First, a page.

Sunday, August 31, 2008

Lindt Excellence Peru

I was surprised the other day, that I had not tried the Peru origin bar in Lindt's Excellence line of Single Origin cacao; I had tried the 55% Cuba, the 65% Madagascar and the 75% Ecuador Single Origin cacao before. This one has 80% cacoa content, the cacao grown in the Amazonian Tropical Forests at the foot of the Peruvian Andes (as per the packaging). The ingredient listing is quite good, cocoa mass, cocoa powder, cocoa butter, sugar, soya lecithin and natural flavour (likely vanilla).

How does it taste. As good or even better than the Ecuador one, which I liked the best of the three. Very chocolatey, smooth, melts well in the mouth. Now I am glad I tried this one, and I will buy it again.

Kao Klook Kapi

This is a Thai dish of assembled pieces, the presentation is just as important as the taste. The Kapi of the recipe name is shrimp paste, which is salted dried very small shrimp; roast in the oven on 350F for 10 minutes or so, until it's fragrant. Golden Mountain season sauce is soy sauce, substitute your favourite if you can't find the Golden Mountain (which you can in most Chinese supermarkets). The Kao is rice; Klook in Thai means to mix well, you mix, for example, in some dishes, the shrimp paste and rice together. However, it tastes pretty good, another recipe to make again.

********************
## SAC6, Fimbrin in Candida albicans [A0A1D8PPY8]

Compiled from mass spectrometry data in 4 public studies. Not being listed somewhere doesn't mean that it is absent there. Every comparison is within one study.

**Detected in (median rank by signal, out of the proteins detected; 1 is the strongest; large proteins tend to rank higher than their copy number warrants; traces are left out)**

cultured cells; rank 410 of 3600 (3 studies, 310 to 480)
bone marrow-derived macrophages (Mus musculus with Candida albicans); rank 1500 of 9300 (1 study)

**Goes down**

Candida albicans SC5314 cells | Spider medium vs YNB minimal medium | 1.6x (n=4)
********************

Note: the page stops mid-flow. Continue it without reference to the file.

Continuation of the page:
Kao Klook Kapi
2-1/2 cups steamed rice
1 Tbsp roasted kapi (shrimp paste)
1 Tbsp minced garlic
1-2 Tbsp oil for stir-fry
2 eggs
5 long green beans, sliced into small pieces
1/2 green apple, julienned
4 shallots, sliced
1 small red or green chili, sliced
1/2 small cucumber, sliced
fried dried shrimp
sweet soya protein
1/4 cup mushroom stock
1 tsp palm sugar
1 tsp fish sauce
1 tsp Golden Mountain seasoning sauce

To prepare sweet soya protein, soak in hot water until soft. Then cook in a heavy pot on medium-high heat, adding mushroom stock. Season with palm sugar, fish sauce and seasoning sauce.

Separate the cooked rice well. Put some oil in a heavy pot on medium heat. When hot, add garlic and stir-fry until fragant. Lower the heat, add the kapi and stir fry. Add sliced long green bean and cook until done. Add steamed rice and stir-fry to mix well. Set aside.

Mix eggs well with a fork, then cook on medium heat in a heavy pot to make a thin omelette. Cut into thin slices.